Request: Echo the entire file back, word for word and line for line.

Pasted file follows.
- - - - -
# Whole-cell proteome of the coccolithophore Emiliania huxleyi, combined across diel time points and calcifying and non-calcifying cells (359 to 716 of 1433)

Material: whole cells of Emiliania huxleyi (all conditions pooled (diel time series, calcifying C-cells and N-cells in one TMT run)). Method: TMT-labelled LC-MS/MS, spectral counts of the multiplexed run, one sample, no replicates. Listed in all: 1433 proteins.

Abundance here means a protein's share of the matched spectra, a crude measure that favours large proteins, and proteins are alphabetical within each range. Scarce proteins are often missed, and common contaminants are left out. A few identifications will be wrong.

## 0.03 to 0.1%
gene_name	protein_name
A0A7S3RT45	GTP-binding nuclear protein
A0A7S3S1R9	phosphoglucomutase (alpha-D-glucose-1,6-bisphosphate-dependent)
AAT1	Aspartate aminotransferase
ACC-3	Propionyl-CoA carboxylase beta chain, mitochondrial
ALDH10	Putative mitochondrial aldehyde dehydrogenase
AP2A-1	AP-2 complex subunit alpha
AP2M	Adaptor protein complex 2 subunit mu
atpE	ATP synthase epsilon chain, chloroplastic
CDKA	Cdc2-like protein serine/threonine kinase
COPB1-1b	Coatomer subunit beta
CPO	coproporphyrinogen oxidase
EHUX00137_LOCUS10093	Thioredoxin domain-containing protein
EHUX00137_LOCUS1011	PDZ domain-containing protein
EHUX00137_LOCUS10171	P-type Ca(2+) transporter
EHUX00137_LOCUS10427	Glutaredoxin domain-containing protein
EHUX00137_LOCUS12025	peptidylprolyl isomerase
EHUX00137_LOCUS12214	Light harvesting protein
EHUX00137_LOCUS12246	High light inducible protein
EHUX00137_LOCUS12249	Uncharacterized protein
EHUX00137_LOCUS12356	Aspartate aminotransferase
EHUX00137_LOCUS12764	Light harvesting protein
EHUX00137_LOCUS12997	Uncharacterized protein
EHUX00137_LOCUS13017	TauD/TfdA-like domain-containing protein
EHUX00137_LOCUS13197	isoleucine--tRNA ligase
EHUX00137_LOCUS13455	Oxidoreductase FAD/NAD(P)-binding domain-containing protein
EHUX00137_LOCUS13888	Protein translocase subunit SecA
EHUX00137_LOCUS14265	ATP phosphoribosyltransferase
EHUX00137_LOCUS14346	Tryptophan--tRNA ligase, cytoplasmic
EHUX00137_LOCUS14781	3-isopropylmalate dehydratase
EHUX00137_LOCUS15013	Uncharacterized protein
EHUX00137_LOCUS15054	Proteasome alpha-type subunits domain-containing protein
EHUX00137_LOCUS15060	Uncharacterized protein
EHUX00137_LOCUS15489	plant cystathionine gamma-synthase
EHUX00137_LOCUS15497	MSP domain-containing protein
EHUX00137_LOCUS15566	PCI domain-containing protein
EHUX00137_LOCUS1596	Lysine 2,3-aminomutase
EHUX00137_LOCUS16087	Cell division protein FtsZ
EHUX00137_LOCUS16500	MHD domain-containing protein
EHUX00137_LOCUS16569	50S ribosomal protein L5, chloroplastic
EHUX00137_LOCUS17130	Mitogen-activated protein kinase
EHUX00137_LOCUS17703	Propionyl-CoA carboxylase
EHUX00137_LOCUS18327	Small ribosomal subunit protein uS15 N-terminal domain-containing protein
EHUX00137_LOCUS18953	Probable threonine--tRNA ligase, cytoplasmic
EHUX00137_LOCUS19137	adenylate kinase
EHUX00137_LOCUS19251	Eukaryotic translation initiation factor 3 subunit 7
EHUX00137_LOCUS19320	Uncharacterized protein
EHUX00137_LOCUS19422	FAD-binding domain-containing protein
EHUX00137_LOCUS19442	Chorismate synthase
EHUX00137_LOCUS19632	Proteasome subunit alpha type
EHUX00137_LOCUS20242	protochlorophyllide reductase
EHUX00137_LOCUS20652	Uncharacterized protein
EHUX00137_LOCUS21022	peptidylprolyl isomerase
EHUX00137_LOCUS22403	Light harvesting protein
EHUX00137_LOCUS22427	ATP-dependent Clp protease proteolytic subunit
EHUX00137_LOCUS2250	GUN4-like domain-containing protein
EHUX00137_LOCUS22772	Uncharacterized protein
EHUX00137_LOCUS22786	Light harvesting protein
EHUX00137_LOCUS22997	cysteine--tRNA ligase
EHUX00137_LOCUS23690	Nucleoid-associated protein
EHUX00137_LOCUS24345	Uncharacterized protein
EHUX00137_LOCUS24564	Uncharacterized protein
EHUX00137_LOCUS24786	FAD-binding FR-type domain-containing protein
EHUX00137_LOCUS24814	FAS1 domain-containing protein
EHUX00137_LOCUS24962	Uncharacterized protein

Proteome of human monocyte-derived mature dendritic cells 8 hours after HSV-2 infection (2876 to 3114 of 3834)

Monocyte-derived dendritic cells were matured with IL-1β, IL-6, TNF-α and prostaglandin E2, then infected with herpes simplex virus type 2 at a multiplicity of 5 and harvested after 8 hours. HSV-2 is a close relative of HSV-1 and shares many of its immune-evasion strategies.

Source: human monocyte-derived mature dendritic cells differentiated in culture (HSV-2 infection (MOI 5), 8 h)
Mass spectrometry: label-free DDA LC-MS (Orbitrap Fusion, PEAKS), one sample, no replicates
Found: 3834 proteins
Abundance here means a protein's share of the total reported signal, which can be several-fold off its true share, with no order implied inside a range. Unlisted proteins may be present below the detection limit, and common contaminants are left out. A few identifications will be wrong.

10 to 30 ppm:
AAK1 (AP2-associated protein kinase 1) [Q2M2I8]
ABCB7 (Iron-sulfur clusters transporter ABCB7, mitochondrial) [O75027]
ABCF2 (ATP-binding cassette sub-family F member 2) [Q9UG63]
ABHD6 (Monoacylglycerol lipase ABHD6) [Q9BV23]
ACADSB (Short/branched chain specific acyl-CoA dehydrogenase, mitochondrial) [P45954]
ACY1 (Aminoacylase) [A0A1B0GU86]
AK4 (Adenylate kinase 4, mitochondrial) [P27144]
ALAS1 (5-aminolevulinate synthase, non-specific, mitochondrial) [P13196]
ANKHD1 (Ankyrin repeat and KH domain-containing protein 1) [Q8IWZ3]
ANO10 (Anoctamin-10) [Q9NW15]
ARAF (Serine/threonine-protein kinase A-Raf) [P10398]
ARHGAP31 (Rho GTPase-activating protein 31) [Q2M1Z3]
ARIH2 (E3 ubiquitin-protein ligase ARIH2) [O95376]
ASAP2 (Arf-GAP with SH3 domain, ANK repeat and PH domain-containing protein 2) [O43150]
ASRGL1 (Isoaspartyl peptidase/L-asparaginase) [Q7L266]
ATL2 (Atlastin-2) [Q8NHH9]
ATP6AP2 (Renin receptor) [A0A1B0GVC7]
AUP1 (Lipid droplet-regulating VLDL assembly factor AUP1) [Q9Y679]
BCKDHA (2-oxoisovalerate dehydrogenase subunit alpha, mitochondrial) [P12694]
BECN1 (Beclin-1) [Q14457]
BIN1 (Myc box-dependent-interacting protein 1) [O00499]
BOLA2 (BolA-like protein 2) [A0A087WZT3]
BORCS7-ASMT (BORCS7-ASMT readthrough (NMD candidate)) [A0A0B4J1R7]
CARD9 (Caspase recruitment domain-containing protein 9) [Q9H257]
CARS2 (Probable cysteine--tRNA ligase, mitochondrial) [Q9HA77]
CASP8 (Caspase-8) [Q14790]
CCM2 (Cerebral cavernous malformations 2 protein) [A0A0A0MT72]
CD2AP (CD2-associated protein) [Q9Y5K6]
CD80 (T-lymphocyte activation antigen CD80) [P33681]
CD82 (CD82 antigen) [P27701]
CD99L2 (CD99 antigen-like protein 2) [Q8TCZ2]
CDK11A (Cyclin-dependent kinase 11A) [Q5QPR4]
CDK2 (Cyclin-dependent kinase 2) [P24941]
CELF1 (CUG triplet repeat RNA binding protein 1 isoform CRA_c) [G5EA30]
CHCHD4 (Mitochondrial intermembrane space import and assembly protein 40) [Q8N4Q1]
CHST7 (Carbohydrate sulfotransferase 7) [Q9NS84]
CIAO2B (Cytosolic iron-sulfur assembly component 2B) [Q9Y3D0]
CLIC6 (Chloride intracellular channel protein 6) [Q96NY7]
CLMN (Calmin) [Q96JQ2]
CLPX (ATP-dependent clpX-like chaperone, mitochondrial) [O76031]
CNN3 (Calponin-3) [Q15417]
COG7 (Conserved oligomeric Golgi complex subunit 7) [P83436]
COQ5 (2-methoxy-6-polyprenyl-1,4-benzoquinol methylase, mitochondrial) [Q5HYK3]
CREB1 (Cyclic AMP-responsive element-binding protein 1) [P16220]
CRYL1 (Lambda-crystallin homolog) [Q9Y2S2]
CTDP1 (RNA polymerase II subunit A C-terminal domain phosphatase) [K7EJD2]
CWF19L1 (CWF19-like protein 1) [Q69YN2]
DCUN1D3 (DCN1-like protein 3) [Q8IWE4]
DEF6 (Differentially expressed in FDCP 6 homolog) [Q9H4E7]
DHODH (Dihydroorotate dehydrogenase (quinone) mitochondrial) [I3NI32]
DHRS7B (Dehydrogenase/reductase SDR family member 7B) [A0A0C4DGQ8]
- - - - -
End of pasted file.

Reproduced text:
# Whole-cell proteome of the coccolithophore Emiliania huxleyi, combined across diel time points and calcifying and non-calcifying cells (359 to 716 of 1433)

Material: whole cells of Emiliania huxleyi (all conditions pooled (diel time series, calcifying C-cells and N-cells in one TMT run)). Method: TMT-labelled LC-MS/MS, spectral counts of the multiplexed run, one sample, no replicates. Listed in all: 1433 proteins.

Abundance here means a protein's share of the matched spectra, a crude measure that favours large proteins, and proteins are alphabetical within each range. Scarce proteins are often missed, and common contaminants are left out. A few identifications will be wrong.

## 0.03 to 0.1%
gene_name	protein_name
A0A7S3RT45	GTP-binding nuclear protein
A0A7S3S1R9	phosphoglucomutase (alpha-D-glucose-1,6-bisphosphate-dependent)
AAT1	Aspartate aminotransferase
ACC-3	Propionyl-CoA carboxylase beta chain, mitochondrial
ALDH10	Putative mitochondrial aldehyde dehydrogenase
AP2A-1	AP-2 complex subunit alpha
AP2M	Adaptor protein complex 2 subunit mu
atpE	ATP synthase epsilon chain, chloroplastic
CDKA	Cdc2-like protein serine/threonine kinase
COPB1-1b	Coatomer subunit beta
CPO	coproporphyrinogen oxidase
EHUX00137_LOCUS10093	Thioredoxin domain-containing protein
EHUX00137_LOCUS1011	PDZ domain-containing protein
EHUX00137_LOCUS10171	P-type Ca(2+) transporter
EHUX00137_LOCUS10427	Glutaredoxin domain-containing protein
EHUX00137_LOCUS12025	peptidylprolyl isomerase
EHUX00137_LOCUS12214	Light harvesting protein
EHUX00137_LOCUS12246	High light inducible protein
EHUX00137_LOCUS12249	Uncharacterized protein
EHUX00137_LOCUS12356	Aspartate aminotransferase
EHUX00137_LOCUS12764	Light harvesting protein
EHUX00137_LOCUS12997	Uncharacterized protein
EHUX00137_LOCUS13017	TauD/TfdA-like domain-containing protein
EHUX00137_LOCUS13197	isoleucine--tRNA ligase
EHUX00137_LOCUS13455	Oxidoreductase FAD/NAD(P)-binding domain-containing protein
EHUX00137_LOCUS13888	Protein translocase subunit SecA
EHUX00137_LOCUS14265	ATP phosphoribosyltransferase
EHUX00137_LOCUS14346	Tryptophan--tRNA ligase, cytoplasmic
EHUX00137_LOCUS14781	3-isopropylmalate dehydratase
EHUX00137_LOCUS15013	Uncharacterized protein
EHUX00137_LOCUS15054	Proteasome alpha-type subunits domain-containing protein
EHUX00137_LOCUS15060	Uncharacterized protein
EHUX00137_LOCUS15489	plant cystathionine gamma-synthase
EHUX00137_LOCUS15497	MSP domain-containing protein
EHUX00137_LOCUS15566	PCI domain-containing protein
EHUX00137_LOCUS1596	Lysine 2,3-aminomutase
EHUX00137_LOCUS16087	Cell division protein FtsZ
EHUX00137_LOCUS16500	MHD domain-containing protein
EHUX00137_LOCUS16569	50S ribosomal protein L5, chloroplastic
EHUX00137_LOCUS17130	Mitogen-activated protein kinase
EHUX00137_LOCUS17703	Propionyl-CoA carboxylase
EHUX00137_LOCUS18327	Small ribosomal subunit protein uS15 N-terminal domain-containing protein
EHUX00137_LOCUS18953	Probable threonine--tRNA ligase, cytoplasmic
EHUX00137_LOCUS19137	adenylate kinase
EHUX00137_LOCUS19251	Eukaryotic translation initiation factor 3 subunit 7
EHUX00137_LOCUS19320	Uncharacterized protein
EHUX00137_LOCUS19422	FAD-binding domain-containing protein
EHUX00137_LOCUS19442	Chorismate synthase
EHUX00137_LOCUS19632	Proteasome subunit alpha type
EHUX00137_LOCUS20242	protochlorophyllide reductase
EHUX00137_LOCUS20652	Uncharacterized protein
EHUX00137_LOCUS21022	peptidylprolyl isomerase
EHUX00137_LOCUS22403	Light harvesting protein
EHUX00137_LOCUS22427	ATP-dependent Clp protease proteolytic subunit
EHUX00137_LOCUS2250	GUN4-like domain-containing protein
EHUX00137_LOCUS22772	Uncharacterized protein
EHUX00137_LOCUS22786	Light harvesting protein
EHUX00137_LOCUS22997	cysteine--tRNA ligase
EHUX00137_LOCUS23690	Nucleoid-associated protein
EHUX00137_LOCUS24345	Uncharacterized protein
EHUX00137_LOCUS24564	Uncharacterized protein
EHUX00137_LOCUS24786	FAD-binding FR-type domain-containing protein
EHUX00137_LOCUS24814	FAS1 domain-containing protein
EHUX00137_LOCUS24962	Uncharacterized protein

Proteome of human monocyte-derived mature dendritic cells 8 hours after HSV-2 infection (2876 to 3114 of 3834)

Monocyte-derived dendritic cells were matured with IL-1β, IL-6, TNF-α and prostaglandin E2, then infected with herpes simplex virus type 2 at a multiplicity of 5 and harvested after 8 hours. HSV-2 is a close relative of HSV-1 and shares many of its immune-evasion strategies.

Source: human monocyte-derived mature dendritic cells differentiated in culture (HSV-2 infection (MOI 5), 8 h)
Mass spectrometry: label-free DDA LC-MS (Orbitrap Fusion, PEAKS), one sample, no replicates
Found: 3834 proteins
Abundance here means a protein's share of the total reported signal, which can be several-fold off its true share, with no order implied inside a range. Unlisted proteins may be present below the detection limit, and common contaminants are left out. A few identifications will be wrong.

10 to 30 ppm:
AAK1 (AP2-associated protein kinase 1) [Q2M2I8]
ABCB7 (Iron-sulfur clusters transporter ABCB7, mitochondrial) [O75027]
ABCF2 (ATP-binding cassette sub-family F member 2) [Q9UG63]
ABHD6 (Monoacylglycerol lipase ABHD6) [Q9BV23]
ACADSB (Short/branched chain specific acyl-CoA dehydrogenase, mitochondrial) [P45954]
ACY1 (Aminoacylase) [A0A1B0GU86]
AK4 (Adenylate kinase 4, mitochondrial) [P27144]
ALAS1 (5-aminolevulinate synthase, non-specific, mitochondrial) [P13196]
ANKHD1 (Ankyrin repeat and KH domain-containing protein 1) [Q8IWZ3]
ANO10 (Anoctamin-10) [Q9NW15]
ARAF (Serine/threonine-protein kinase A-Raf) [P10398]
ARHGAP31 (Rho GTPase-activating protein 31) [Q2M1Z3]
ARIH2 (E3 ubiquitin-protein ligase ARIH2) [O95376]
ASAP2 (Arf-GAP with SH3 domain, ANK repeat and PH domain-containing protein 2) [O43150]
ASRGL1 (Isoaspartyl peptidase/L-asparaginase) [Q7L266]
ATL2 (Atlastin-2) [Q8NHH9]
ATP6AP2 (Renin receptor) [A0A1B0GVC7]
AUP1 (Lipid droplet-regulating VLDL assembly factor AUP1) [Q9Y679]
BCKDHA (2-oxoisovalerate dehydrogenase subunit alpha, mitochondrial) [P12694]
BECN1 (Beclin-1) [Q14457]
BIN1 (Myc box-dependent-interacting protein 1) [O00499]
BOLA2 (BolA-like protein 2) [A0A087WZT3]
BORCS7-ASMT (BORCS7-ASMT readthrough (NMD candidate)) [A0A0B4J1R7]
CARD9 (Caspase recruitment domain-containing protein 9) [Q9H257]
CARS2 (Probable cysteine--tRNA ligase, mitochondrial) [Q9HA77]
CASP8 (Caspase-8) [Q14790]
CCM2 (Cerebral cavernous malformations 2 protein) [A0A0A0MT72]
CD2AP (CD2-associated protein) [Q9Y5K6]
CD80 (T-lymphocyte activation antigen CD80) [P33681]
CD82 (CD82 antigen) [P27701]
CD99L2 (CD99 antigen-like protein 2) [Q8TCZ2]
CDK11A (Cyclin-dependent kinase 11A) [Q5QPR4]
CDK2 (Cyclin-dependent kinase 2) [P24941]
CELF1 (CUG triplet repeat RNA binding protein 1 isoform CRA_c) [G5EA30]
CHCHD4 (Mitochondrial intermembrane space import and assembly protein 40) [Q8N4Q1]
CHST7 (Carbohydrate sulfotransferase 7) [Q9NS84]
CIAO2B (Cytosolic iron-sulfur assembly component 2B) [Q9Y3D0]
CLIC6 (Chloride intracellular channel protein 6) [Q96NY7]
CLMN (Calmin) [Q96JQ2]
CLPX (ATP-dependent clpX-like chaperone, mitochondrial) [O76031]
CNN3 (Calponin-3) [Q15417]
COG7 (Conserved oligomeric Golgi complex subunit 7) [P83436]
COQ5 (2-methoxy-6-polyprenyl-1,4-benzoquinol methylase, mitochondrial) [Q5HYK3]
CREB1 (Cyclic AMP-responsive element-binding protein 1) [P16220]
CRYL1 (Lambda-crystallin homolog) [Q9Y2S2]
CTDP1 (RNA polymerase II subunit A C-terminal domain phosphatase) [K7EJD2]
CWF19L1 (CWF19-like protein 1) [Q69YN2]
DCUN1D3 (DCN1-like protein 3) [Q8IWE4]
DEF6 (Differentially expressed in FDCP 6 homolog) [Q9H4E7]
DHODH (Dihydroorotate dehydrogenase (quinone) mitochondrial) [I3NI32]
DHRS7B (Dehydrogenase/reductase SDR family member 7B) [A0A0C4DGQ8]